Max Chappell spent a lifetime developing an outlandish 3D chess game and selling it at Star Trek conventions.
By Jason Johnson | MOTHERBOARD
In 1993, Max Chappell, an obscure board game designer from San Diego, California, loaded his Plymouth Voyager minivan with a bunch of funky-looking chess sets and headed north. A Star Trek convention was being held at the Westin Bonaventure in downtown Los Angeles, and Chappell smelled an opportunity to hawk his singular creation, a 3D chess game called Hyperchess.
Hyperchess is a tale of two obsessions: one with chess, and the other with Star Trek. If one of these obsessions is more vital than the other, it would be Star Trek. To your average chess player, Hyperchess was just a weird chess game. But to a subset of Trekkies in the mid-90s, Hyperchess was a weird chess game that kind of looked like the iconic chess board from Star Trek: The Original Series.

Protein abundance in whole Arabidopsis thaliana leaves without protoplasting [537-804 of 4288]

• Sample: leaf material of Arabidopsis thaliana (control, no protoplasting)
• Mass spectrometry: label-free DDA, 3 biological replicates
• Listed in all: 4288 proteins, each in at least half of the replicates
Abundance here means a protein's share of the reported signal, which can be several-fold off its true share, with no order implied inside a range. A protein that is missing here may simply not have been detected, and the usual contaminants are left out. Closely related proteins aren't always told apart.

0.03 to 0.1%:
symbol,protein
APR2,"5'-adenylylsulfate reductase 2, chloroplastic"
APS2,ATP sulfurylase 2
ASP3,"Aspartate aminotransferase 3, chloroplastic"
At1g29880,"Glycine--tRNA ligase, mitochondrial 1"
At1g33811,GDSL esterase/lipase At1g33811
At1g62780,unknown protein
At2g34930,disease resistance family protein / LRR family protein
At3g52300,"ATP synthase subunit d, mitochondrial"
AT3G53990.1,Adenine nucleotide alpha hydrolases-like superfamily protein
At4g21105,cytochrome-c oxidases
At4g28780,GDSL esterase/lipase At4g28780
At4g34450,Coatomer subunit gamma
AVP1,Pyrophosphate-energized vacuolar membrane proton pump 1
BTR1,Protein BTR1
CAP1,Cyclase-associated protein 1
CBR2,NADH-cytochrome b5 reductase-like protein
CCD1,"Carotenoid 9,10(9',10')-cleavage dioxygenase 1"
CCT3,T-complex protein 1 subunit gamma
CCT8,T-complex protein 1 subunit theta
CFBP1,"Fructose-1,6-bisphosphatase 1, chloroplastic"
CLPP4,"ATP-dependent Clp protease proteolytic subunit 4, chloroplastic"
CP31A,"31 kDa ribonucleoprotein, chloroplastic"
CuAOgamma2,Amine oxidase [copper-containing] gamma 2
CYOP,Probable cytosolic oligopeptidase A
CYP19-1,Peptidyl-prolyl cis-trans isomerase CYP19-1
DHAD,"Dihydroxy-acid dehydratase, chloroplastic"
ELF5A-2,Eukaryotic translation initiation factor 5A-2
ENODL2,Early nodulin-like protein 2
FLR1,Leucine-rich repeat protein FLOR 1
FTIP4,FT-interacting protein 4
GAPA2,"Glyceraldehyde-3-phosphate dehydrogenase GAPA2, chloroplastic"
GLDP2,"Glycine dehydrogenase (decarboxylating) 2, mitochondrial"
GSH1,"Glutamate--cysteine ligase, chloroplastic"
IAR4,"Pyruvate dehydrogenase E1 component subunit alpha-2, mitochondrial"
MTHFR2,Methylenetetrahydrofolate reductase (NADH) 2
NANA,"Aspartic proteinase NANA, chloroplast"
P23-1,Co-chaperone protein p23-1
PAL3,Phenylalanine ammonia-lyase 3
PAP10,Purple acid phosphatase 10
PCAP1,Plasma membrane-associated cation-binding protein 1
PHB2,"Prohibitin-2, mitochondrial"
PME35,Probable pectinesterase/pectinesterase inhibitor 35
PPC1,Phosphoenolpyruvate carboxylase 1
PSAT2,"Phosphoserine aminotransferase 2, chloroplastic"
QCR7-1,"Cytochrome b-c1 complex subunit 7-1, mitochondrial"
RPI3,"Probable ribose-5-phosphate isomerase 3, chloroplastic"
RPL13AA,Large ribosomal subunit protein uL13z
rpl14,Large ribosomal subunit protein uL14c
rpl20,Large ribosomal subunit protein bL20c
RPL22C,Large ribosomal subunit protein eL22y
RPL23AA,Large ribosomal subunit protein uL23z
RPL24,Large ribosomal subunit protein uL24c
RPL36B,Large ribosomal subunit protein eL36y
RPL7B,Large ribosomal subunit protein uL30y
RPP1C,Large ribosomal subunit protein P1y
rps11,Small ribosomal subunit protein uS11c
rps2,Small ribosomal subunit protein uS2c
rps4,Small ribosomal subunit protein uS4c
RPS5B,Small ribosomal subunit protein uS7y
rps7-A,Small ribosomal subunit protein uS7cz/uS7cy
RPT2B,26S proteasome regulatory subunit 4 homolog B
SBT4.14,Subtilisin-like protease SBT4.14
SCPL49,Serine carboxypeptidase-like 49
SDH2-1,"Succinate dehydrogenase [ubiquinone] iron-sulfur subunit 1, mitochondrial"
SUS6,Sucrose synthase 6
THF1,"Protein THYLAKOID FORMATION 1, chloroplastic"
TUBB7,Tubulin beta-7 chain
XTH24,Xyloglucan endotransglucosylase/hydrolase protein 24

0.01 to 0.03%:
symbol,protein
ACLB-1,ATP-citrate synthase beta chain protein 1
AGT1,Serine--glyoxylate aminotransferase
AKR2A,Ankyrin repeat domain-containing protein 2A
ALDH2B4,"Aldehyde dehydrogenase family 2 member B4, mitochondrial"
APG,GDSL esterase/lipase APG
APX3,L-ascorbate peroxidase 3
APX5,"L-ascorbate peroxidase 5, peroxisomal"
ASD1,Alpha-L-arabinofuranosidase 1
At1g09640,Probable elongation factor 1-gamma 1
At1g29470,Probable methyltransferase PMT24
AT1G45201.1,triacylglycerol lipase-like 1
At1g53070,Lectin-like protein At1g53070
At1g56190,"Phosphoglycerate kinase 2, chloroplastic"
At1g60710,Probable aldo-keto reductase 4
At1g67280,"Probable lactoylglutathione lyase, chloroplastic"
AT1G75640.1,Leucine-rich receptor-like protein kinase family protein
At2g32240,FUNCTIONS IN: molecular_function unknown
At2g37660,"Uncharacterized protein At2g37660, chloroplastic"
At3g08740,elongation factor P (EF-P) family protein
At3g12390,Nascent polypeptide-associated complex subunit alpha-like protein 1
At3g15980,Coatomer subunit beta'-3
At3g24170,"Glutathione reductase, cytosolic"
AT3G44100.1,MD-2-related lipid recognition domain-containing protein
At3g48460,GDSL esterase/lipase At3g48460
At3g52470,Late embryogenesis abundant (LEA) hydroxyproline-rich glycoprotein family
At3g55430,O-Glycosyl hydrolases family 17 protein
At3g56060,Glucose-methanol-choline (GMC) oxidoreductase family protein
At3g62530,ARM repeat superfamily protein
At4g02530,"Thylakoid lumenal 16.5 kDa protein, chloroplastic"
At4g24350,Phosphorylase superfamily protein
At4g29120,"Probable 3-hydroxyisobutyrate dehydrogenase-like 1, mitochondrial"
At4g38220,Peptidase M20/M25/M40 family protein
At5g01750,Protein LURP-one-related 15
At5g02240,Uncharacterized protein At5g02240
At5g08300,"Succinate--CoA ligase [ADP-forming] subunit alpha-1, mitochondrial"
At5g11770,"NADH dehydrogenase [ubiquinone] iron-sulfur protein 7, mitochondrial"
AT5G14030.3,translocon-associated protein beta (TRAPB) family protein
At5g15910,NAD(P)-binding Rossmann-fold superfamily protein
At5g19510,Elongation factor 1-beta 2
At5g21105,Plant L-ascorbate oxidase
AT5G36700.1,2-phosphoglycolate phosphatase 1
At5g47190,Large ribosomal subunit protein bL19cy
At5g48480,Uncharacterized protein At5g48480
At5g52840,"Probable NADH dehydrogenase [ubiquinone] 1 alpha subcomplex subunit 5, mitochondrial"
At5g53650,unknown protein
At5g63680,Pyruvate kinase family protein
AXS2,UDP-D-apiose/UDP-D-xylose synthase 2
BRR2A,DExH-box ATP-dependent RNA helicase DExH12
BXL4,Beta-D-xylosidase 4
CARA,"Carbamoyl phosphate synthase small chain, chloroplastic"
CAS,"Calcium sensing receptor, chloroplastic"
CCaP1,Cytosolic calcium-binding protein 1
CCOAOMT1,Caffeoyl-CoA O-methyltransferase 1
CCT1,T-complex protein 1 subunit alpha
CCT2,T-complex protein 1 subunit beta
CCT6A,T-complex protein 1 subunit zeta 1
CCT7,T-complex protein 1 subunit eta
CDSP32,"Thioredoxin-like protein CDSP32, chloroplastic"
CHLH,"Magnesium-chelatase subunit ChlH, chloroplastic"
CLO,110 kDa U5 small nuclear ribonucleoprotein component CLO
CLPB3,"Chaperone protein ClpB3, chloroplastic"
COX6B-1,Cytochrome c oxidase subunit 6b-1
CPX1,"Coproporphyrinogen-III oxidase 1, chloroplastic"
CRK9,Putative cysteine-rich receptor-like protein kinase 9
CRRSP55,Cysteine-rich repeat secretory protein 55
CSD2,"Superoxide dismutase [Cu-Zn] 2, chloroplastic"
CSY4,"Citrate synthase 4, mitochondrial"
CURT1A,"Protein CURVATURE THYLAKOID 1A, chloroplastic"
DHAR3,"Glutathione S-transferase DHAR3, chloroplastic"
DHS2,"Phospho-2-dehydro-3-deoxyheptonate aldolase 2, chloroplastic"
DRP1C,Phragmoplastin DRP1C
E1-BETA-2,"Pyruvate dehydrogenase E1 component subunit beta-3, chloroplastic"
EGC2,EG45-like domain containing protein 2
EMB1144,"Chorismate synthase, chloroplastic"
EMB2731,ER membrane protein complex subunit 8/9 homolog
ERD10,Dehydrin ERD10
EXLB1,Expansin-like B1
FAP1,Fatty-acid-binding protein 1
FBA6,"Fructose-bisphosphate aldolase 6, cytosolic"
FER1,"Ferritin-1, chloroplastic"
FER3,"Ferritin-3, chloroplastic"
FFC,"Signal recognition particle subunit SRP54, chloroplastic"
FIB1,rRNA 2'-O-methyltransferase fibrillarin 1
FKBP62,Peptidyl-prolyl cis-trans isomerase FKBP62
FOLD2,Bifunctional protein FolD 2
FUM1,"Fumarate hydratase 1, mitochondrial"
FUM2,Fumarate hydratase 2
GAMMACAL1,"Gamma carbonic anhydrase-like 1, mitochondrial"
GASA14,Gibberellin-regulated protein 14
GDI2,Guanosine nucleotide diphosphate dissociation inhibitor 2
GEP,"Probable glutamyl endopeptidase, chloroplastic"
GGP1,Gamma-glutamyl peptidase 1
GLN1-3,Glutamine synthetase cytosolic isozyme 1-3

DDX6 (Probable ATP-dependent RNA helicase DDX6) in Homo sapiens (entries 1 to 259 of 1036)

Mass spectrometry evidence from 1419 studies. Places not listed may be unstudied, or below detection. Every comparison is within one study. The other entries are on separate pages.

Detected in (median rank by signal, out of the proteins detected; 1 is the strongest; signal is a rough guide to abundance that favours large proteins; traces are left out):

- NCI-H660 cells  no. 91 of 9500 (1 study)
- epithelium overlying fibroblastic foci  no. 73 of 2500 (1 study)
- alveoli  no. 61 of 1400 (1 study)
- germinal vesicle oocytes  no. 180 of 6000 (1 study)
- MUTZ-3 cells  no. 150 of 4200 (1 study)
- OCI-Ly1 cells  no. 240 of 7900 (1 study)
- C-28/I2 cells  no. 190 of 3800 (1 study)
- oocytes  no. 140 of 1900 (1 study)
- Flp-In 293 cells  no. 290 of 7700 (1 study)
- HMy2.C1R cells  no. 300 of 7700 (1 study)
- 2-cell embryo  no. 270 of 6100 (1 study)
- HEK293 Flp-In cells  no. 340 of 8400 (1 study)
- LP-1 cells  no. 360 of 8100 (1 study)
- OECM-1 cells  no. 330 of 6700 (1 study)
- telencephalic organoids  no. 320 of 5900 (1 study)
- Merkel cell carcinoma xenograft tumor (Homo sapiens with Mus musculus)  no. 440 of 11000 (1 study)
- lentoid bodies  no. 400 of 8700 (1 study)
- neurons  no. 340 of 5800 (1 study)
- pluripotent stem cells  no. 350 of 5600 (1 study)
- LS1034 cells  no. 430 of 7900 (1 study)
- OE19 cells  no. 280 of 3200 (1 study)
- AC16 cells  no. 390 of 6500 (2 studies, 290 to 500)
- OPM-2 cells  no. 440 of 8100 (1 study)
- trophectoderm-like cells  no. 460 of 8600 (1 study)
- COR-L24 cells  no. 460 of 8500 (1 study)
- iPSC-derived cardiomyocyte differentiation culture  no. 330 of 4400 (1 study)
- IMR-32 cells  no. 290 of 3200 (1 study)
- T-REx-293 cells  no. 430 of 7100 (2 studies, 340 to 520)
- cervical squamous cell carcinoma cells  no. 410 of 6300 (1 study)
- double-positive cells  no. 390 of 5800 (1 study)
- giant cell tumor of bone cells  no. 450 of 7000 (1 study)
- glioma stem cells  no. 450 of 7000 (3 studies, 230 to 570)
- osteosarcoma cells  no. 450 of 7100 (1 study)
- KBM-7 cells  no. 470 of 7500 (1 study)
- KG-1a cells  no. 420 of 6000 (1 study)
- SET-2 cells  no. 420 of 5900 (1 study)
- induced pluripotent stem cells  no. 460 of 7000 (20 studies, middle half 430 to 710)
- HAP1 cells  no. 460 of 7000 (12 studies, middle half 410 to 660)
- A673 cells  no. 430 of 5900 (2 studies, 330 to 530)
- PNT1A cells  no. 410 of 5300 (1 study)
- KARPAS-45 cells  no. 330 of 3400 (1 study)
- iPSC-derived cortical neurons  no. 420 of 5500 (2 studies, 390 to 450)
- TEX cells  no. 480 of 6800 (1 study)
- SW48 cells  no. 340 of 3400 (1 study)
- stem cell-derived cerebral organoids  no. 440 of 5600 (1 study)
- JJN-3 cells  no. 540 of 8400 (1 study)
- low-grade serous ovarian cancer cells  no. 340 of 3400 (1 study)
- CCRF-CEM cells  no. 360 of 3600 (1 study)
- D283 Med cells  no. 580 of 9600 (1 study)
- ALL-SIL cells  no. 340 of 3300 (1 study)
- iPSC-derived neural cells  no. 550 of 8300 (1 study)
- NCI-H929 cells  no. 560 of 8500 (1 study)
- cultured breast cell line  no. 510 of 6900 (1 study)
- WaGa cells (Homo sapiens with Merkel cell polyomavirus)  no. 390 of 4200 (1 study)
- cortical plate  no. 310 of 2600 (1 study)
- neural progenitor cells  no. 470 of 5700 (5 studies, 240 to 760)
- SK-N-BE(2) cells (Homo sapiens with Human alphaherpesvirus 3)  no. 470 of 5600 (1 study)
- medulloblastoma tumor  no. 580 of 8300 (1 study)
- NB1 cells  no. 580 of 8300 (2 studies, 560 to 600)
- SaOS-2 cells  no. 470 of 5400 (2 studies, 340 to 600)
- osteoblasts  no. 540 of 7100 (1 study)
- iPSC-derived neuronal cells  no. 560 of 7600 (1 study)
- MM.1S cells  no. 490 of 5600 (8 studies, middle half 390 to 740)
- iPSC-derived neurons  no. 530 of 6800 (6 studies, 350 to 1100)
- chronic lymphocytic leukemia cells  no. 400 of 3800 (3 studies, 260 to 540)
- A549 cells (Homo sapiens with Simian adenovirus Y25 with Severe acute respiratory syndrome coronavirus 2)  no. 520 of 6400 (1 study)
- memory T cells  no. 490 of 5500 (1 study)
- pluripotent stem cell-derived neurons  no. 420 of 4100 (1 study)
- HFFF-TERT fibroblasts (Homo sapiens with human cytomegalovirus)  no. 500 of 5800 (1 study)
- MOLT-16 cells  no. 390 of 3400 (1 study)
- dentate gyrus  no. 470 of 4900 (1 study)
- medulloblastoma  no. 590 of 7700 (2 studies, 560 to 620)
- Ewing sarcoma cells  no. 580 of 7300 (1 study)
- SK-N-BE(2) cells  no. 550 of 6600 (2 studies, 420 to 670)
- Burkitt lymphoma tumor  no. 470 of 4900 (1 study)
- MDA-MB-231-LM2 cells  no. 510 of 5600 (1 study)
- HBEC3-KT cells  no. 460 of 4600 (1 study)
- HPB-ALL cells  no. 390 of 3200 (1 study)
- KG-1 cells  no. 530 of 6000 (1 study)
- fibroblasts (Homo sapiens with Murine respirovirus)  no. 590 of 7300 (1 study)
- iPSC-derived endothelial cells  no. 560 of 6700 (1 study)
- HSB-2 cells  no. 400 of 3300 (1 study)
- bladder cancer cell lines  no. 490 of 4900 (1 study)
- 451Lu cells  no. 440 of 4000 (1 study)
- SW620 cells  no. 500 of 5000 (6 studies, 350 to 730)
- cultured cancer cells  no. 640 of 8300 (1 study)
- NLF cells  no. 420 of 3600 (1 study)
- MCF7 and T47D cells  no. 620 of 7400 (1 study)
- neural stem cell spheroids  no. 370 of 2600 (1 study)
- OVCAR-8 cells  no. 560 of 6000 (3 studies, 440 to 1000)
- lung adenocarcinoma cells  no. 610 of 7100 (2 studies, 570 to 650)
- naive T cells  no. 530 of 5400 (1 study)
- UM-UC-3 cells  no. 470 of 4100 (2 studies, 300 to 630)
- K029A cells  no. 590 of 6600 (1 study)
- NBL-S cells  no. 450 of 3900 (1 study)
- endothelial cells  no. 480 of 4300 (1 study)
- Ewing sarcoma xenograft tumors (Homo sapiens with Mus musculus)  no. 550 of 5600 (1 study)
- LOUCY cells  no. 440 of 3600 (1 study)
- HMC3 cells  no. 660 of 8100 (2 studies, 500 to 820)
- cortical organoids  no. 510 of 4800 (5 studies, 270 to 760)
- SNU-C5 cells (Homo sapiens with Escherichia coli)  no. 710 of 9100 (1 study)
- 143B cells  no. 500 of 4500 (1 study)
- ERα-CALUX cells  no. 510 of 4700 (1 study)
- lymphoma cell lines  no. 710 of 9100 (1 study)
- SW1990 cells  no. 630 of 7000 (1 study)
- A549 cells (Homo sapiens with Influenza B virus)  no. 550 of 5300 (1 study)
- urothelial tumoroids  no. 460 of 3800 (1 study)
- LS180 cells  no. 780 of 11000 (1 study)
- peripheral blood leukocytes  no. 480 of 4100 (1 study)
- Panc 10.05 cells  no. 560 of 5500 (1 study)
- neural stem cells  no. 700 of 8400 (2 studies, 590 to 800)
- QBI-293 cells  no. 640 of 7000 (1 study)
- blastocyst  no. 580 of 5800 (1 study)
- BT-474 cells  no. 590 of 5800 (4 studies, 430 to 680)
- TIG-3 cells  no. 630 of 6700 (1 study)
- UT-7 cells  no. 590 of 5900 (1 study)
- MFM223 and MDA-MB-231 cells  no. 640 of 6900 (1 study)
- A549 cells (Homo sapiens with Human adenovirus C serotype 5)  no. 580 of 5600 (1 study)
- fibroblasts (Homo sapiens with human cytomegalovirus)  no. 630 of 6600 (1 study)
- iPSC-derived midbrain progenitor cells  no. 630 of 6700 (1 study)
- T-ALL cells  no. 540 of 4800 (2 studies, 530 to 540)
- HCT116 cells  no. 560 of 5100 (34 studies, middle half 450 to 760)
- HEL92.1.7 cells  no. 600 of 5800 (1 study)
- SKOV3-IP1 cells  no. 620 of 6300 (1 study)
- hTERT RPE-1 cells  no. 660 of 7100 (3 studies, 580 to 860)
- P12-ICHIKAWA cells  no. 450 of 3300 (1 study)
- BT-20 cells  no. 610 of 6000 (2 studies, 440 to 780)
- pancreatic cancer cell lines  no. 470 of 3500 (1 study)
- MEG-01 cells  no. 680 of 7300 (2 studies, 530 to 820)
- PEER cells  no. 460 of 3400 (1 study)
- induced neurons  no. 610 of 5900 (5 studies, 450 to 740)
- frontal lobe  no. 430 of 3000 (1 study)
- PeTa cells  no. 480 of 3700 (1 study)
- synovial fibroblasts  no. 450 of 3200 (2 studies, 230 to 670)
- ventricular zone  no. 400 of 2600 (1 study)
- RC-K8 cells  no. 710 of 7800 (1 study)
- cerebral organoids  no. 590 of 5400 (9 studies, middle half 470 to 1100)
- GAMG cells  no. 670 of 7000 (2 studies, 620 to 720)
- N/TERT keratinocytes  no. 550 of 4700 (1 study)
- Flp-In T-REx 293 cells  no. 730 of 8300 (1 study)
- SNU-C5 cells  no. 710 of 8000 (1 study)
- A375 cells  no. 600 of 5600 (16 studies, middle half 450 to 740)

“Star Trek fans just loved it,” Chappell, who is 69 years old, told me on the phone. “They thought that that my game was the original chess board that was on TV. But it wasn’t. It was actually a playable game.”